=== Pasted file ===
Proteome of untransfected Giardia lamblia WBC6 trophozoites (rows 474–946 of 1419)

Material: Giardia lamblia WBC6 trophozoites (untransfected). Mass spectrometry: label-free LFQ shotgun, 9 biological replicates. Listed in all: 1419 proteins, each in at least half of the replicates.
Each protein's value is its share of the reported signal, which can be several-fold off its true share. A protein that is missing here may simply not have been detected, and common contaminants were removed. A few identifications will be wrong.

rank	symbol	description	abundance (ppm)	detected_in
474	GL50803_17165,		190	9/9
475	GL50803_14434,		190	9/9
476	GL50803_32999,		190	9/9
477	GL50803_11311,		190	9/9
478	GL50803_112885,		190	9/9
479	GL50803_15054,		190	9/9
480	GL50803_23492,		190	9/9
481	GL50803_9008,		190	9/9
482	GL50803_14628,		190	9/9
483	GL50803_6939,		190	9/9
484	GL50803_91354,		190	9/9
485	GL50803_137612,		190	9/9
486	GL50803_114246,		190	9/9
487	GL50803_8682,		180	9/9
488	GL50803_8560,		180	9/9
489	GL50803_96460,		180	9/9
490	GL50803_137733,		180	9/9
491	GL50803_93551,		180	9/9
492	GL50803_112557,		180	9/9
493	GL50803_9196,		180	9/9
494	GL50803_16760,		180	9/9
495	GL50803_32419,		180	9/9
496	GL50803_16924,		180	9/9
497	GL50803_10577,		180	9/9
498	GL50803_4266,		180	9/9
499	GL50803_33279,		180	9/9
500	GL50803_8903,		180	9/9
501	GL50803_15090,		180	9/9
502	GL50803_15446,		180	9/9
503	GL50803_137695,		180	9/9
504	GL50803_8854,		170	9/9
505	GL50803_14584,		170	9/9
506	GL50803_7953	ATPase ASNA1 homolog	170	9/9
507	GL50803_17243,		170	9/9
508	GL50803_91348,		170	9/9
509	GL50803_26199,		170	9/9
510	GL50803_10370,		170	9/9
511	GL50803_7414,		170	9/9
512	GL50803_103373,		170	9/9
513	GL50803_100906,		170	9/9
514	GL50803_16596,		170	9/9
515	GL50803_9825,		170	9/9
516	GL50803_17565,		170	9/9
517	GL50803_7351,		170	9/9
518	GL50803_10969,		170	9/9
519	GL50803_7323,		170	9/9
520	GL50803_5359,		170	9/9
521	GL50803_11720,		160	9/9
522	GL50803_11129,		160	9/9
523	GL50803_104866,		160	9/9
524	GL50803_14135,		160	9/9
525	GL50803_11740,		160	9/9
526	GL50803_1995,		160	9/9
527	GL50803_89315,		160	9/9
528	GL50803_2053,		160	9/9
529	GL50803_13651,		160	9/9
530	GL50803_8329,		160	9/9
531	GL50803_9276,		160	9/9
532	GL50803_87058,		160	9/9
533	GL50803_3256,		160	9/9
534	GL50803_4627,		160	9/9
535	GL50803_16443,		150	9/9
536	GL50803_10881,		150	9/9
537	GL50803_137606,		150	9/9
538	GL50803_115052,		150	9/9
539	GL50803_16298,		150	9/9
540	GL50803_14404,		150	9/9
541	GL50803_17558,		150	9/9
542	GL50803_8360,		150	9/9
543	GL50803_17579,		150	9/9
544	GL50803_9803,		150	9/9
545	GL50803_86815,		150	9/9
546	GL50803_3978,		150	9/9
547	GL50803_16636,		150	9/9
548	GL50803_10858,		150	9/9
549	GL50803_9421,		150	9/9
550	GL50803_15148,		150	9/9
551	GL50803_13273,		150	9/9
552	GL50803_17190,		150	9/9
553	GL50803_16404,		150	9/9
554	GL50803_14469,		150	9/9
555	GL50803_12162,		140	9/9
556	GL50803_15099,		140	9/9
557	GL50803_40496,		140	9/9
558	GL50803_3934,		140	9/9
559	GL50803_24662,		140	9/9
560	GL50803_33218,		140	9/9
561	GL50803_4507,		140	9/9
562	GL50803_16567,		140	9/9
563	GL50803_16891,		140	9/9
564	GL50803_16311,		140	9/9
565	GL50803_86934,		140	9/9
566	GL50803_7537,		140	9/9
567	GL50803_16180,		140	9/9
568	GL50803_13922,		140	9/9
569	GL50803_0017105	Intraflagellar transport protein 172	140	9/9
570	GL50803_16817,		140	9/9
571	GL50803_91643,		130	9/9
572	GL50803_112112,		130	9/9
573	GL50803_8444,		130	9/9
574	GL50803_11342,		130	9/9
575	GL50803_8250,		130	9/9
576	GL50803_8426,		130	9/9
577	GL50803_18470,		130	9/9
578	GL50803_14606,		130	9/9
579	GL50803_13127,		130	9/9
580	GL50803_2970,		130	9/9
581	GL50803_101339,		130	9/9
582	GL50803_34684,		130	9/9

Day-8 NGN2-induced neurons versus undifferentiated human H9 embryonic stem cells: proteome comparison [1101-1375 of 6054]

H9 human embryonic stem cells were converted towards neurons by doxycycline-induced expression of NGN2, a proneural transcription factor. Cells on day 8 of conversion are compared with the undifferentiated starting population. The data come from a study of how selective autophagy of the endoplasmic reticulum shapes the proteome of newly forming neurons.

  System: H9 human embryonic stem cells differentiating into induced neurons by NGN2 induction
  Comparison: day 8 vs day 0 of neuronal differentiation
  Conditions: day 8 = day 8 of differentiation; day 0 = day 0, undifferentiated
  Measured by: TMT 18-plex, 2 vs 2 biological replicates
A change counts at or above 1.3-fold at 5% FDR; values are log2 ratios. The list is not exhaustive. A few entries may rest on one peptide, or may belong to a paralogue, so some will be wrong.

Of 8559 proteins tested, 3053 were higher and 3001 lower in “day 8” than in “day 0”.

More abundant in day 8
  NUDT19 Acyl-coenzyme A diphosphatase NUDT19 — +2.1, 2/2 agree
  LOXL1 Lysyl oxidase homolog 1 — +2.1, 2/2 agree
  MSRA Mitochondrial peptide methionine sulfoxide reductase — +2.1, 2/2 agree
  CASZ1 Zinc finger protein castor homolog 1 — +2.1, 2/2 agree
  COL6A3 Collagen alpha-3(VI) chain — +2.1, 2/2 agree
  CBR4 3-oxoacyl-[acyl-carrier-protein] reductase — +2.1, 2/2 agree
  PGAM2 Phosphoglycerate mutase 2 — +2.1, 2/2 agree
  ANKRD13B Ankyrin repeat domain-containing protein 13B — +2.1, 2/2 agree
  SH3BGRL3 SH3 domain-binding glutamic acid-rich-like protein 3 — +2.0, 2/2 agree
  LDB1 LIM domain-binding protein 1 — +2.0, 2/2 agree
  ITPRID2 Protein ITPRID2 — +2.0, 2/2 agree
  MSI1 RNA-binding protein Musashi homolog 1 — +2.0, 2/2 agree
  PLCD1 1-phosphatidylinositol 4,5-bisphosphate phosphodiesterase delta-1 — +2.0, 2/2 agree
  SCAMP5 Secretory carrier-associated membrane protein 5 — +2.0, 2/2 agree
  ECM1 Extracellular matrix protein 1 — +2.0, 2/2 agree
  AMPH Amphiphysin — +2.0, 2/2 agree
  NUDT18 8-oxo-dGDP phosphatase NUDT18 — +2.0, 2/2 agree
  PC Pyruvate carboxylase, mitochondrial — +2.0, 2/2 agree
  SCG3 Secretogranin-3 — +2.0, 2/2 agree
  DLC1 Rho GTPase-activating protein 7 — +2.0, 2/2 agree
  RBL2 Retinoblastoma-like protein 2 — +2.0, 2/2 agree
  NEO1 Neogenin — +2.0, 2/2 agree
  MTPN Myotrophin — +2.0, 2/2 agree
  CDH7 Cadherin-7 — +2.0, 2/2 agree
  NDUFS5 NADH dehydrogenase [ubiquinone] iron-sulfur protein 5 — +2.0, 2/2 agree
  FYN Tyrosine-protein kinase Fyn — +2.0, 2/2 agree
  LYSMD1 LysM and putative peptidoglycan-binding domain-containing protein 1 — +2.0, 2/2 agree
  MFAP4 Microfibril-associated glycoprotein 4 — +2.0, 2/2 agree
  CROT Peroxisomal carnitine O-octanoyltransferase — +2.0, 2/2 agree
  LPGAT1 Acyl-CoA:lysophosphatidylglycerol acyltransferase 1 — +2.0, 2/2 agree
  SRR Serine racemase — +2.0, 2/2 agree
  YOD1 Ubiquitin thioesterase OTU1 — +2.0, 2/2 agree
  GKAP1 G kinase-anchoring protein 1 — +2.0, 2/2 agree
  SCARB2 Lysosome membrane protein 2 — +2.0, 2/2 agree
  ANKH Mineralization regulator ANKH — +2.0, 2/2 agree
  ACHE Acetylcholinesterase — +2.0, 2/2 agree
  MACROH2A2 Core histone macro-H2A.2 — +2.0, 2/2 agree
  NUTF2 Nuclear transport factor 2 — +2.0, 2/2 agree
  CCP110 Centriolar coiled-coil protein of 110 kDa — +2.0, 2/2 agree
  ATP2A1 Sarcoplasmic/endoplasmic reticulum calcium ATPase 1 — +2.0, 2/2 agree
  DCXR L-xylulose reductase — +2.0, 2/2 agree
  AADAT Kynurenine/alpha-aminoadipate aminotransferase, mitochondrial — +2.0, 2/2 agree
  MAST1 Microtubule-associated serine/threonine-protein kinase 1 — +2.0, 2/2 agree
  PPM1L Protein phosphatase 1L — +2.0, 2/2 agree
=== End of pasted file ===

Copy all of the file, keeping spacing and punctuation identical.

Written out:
Proteome of untransfected Giardia lamblia WBC6 trophozoites (rows 474–946 of 1419)

Material: Giardia lamblia WBC6 trophozoites (untransfected). Mass spectrometry: label-free LFQ shotgun, 9 biological replicates. Listed in all: 1419 proteins, each in at least half of the replicates.
Each protein's value is its share of the reported signal, which can be several-fold off its true share. A protein that is missing here may simply not have been detected, and common contaminants were removed. A few identifications will be wrong.

rank	symbol	description	abundance (ppm)	detected_in
474	GL50803_17165,		190	9/9
475	GL50803_14434,		190	9/9
476	GL50803_32999,		190	9/9
477	GL50803_11311,		190	9/9
478	GL50803_112885,		190	9/9
479	GL50803_15054,		190	9/9
480	GL50803_23492,		190	9/9
481	GL50803_9008,		190	9/9
482	GL50803_14628,		190	9/9
483	GL50803_6939,		190	9/9
484	GL50803_91354,		190	9/9
485	GL50803_137612,		190	9/9
486	GL50803_114246,		190	9/9
487	GL50803_8682,		180	9/9
488	GL50803_8560,		180	9/9
489	GL50803_96460,		180	9/9
490	GL50803_137733,		180	9/9
491	GL50803_93551,		180	9/9
492	GL50803_112557,		180	9/9
493	GL50803_9196,		180	9/9
494	GL50803_16760,		180	9/9
495	GL50803_32419,		180	9/9
496	GL50803_16924,		180	9/9
497	GL50803_10577,		180	9/9
498	GL50803_4266,		180	9/9
499	GL50803_33279,		180	9/9
500	GL50803_8903,		180	9/9
501	GL50803_15090,		180	9/9
502	GL50803_15446,		180	9/9
503	GL50803_137695,		180	9/9
504	GL50803_8854,		170	9/9
505	GL50803_14584,		170	9/9
506	GL50803_7953	ATPase ASNA1 homolog	170	9/9
507	GL50803_17243,		170	9/9
508	GL50803_91348,		170	9/9
509	GL50803_26199,		170	9/9
510	GL50803_10370,		170	9/9
511	GL50803_7414,		170	9/9
512	GL50803_103373,		170	9/9
513	GL50803_100906,		170	9/9
514	GL50803_16596,		170	9/9
515	GL50803_9825,		170	9/9
516	GL50803_17565,		170	9/9
517	GL50803_7351,		170	9/9
518	GL50803_10969,		170	9/9
519	GL50803_7323,		170	9/9
520	GL50803_5359,		170	9/9
521	GL50803_11720,		160	9/9
522	GL50803_11129,		160	9/9
523	GL50803_104866,		160	9/9
524	GL50803_14135,		160	9/9
525	GL50803_11740,		160	9/9
526	GL50803_1995,		160	9/9
527	GL50803_89315,		160	9/9
528	GL50803_2053,		160	9/9
529	GL50803_13651,		160	9/9
530	GL50803_8329,		160	9/9
531	GL50803_9276,		160	9/9
532	GL50803_87058,		160	9/9
533	GL50803_3256,		160	9/9
534	GL50803_4627,		160	9/9
535	GL50803_16443,		150	9/9
536	GL50803_10881,		150	9/9
537	GL50803_137606,		150	9/9
538	GL50803_115052,		150	9/9
539	GL50803_16298,		150	9/9
540	GL50803_14404,		150	9/9
541	GL50803_17558,		150	9/9
542	GL50803_8360,		150	9/9
543	GL50803_17579,		150	9/9
544	GL50803_9803,		150	9/9
545	GL50803_86815,		150	9/9
546	GL50803_3978,		150	9/9
547	GL50803_16636,		150	9/9
548	GL50803_10858,		150	9/9
549	GL50803_9421,		150	9/9
550	GL50803_15148,		150	9/9
551	GL50803_13273,		150	9/9
552	GL50803_17190,		150	9/9
553	GL50803_16404,		150	9/9
554	GL50803_14469,		150	9/9
555	GL50803_12162,		140	9/9
556	GL50803_15099,		140	9/9
557	GL50803_40496,		140	9/9
558	GL50803_3934,		140	9/9
559	GL50803_24662,		140	9/9
560	GL50803_33218,		140	9/9
561	GL50803_4507,		140	9/9
562	GL50803_16567,		140	9/9
563	GL50803_16891,		140	9/9
564	GL50803_16311,		140	9/9
565	GL50803_86934,		140	9/9
566	GL50803_7537,		140	9/9
567	GL50803_16180,		140	9/9
568	GL50803_13922,		140	9/9
569	GL50803_0017105	Intraflagellar transport protein 172	140	9/9
570	GL50803_16817,		140	9/9
571	GL50803_91643,		130	9/9
572	GL50803_112112,		130	9/9
573	GL50803_8444,		130	9/9
574	GL50803_11342,		130	9/9
575	GL50803_8250,		130	9/9
576	GL50803_8426,		130	9/9
577	GL50803_18470,		130	9/9
578	GL50803_14606,		130	9/9
579	GL50803_13127,		130	9/9
580	GL50803_2970,		130	9/9
581	GL50803_101339,		130	9/9
582	GL50803_34684,		130	9/9

Day-8 NGN2-induced neurons versus undifferentiated human H9 embryonic stem cells: proteome comparison [1101-1375 of 6054]

H9 human embryonic stem cells were converted towards neurons by doxycycline-induced expression of NGN2, a proneural transcription factor. Cells on day 8 of conversion are compared with the undifferentiated starting population. The data come from a study of how selective autophagy of the endoplasmic reticulum shapes the proteome of newly forming neurons.

  System: H9 human embryonic stem cells differentiating into induced neurons by NGN2 induction
  Comparison: day 8 vs day 0 of neuronal differentiation
  Conditions: day 8 = day 8 of differentiation; day 0 = day 0, undifferentiated
  Measured by: TMT 18-plex, 2 vs 2 biological replicates
A change counts at or above 1.3-fold at 5% FDR; values are log2 ratios. The list is not exhaustive. A few entries may rest on one peptide, or may belong to a paralogue, so some will be wrong.

Of 8559 proteins tested, 3053 were higher and 3001 lower in “day 8” than in “day 0”.

More abundant in day 8
  NUDT19 Acyl-coenzyme A diphosphatase NUDT19 — +2.1, 2/2 agree
  LOXL1 Lysyl oxidase homolog 1 — +2.1, 2/2 agree
  MSRA Mitochondrial peptide methionine sulfoxide reductase — +2.1, 2/2 agree
  CASZ1 Zinc finger protein castor homolog 1 — +2.1, 2/2 agree
  COL6A3 Collagen alpha-3(VI) chain — +2.1, 2/2 agree
  CBR4 3-oxoacyl-[acyl-carrier-protein] reductase — +2.1, 2/2 agree
  PGAM2 Phosphoglycerate mutase 2 — +2.1, 2/2 agree
  ANKRD13B Ankyrin repeat domain-containing protein 13B — +2.1, 2/2 agree
  SH3BGRL3 SH3 domain-binding glutamic acid-rich-like protein 3 — +2.0, 2/2 agree
  LDB1 LIM domain-binding protein 1 — +2.0, 2/2 agree
  ITPRID2 Protein ITPRID2 — +2.0, 2/2 agree
  MSI1 RNA-binding protein Musashi homolog 1 — +2.0, 2/2 agree
  PLCD1 1-phosphatidylinositol 4,5-bisphosphate phosphodiesterase delta-1 — +2.0, 2/2 agree
  SCAMP5 Secretory carrier-associated membrane protein 5 — +2.0, 2/2 agree
  ECM1 Extracellular matrix protein 1 — +2.0, 2/2 agree
  AMPH Amphiphysin — +2.0, 2/2 agree
  NUDT18 8-oxo-dGDP phosphatase NUDT18 — +2.0, 2/2 agree
  PC Pyruvate carboxylase, mitochondrial — +2.0, 2/2 agree
  SCG3 Secretogranin-3 — +2.0, 2/2 agree
  DLC1 Rho GTPase-activating protein 7 — +2.0, 2/2 agree
  RBL2 Retinoblastoma-like protein 2 — +2.0, 2/2 agree
  NEO1 Neogenin — +2.0, 2/2 agree
  MTPN Myotrophin — +2.0, 2/2 agree
  CDH7 Cadherin-7 — +2.0, 2/2 agree
  NDUFS5 NADH dehydrogenase [ubiquinone] iron-sulfur protein 5 — +2.0, 2/2 agree
  FYN Tyrosine-protein kinase Fyn — +2.0, 2/2 agree
  LYSMD1 LysM and putative peptidoglycan-binding domain-containing protein 1 — +2.0, 2/2 agree
  MFAP4 Microfibril-associated glycoprotein 4 — +2.0, 2/2 agree
  CROT Peroxisomal carnitine O-octanoyltransferase — +2.0, 2/2 agree
  LPGAT1 Acyl-CoA:lysophosphatidylglycerol acyltransferase 1 — +2.0, 2/2 agree
  SRR Serine racemase — +2.0, 2/2 agree
  YOD1 Ubiquitin thioesterase OTU1 — +2.0, 2/2 agree
  GKAP1 G kinase-anchoring protein 1 — +2.0, 2/2 agree
  SCARB2 Lysosome membrane protein 2 — +2.0, 2/2 agree
  ANKH Mineralization regulator ANKH — +2.0, 2/2 agree
  ACHE Acetylcholinesterase — +2.0, 2/2 agree
  MACROH2A2 Core histone macro-H2A.2 — +2.0, 2/2 agree
  NUTF2 Nuclear transport factor 2 — +2.0, 2/2 agree
  CCP110 Centriolar coiled-coil protein of 110 kDa — +2.0, 2/2 agree
  ATP2A1 Sarcoplasmic/endoplasmic reticulum calcium ATPase 1 — +2.0, 2/2 agree
  DCXR L-xylulose reductase — +2.0, 2/2 agree
  AADAT Kynurenine/alpha-aminoadipate aminotransferase, mitochondrial — +2.0, 2/2 agree
  MAST1 Microtubule-associated serine/threonine-protein kinase 1 — +2.0, 2/2 agree
  PPM1L Protein phosphatase 1L — +2.0, 2/2 agree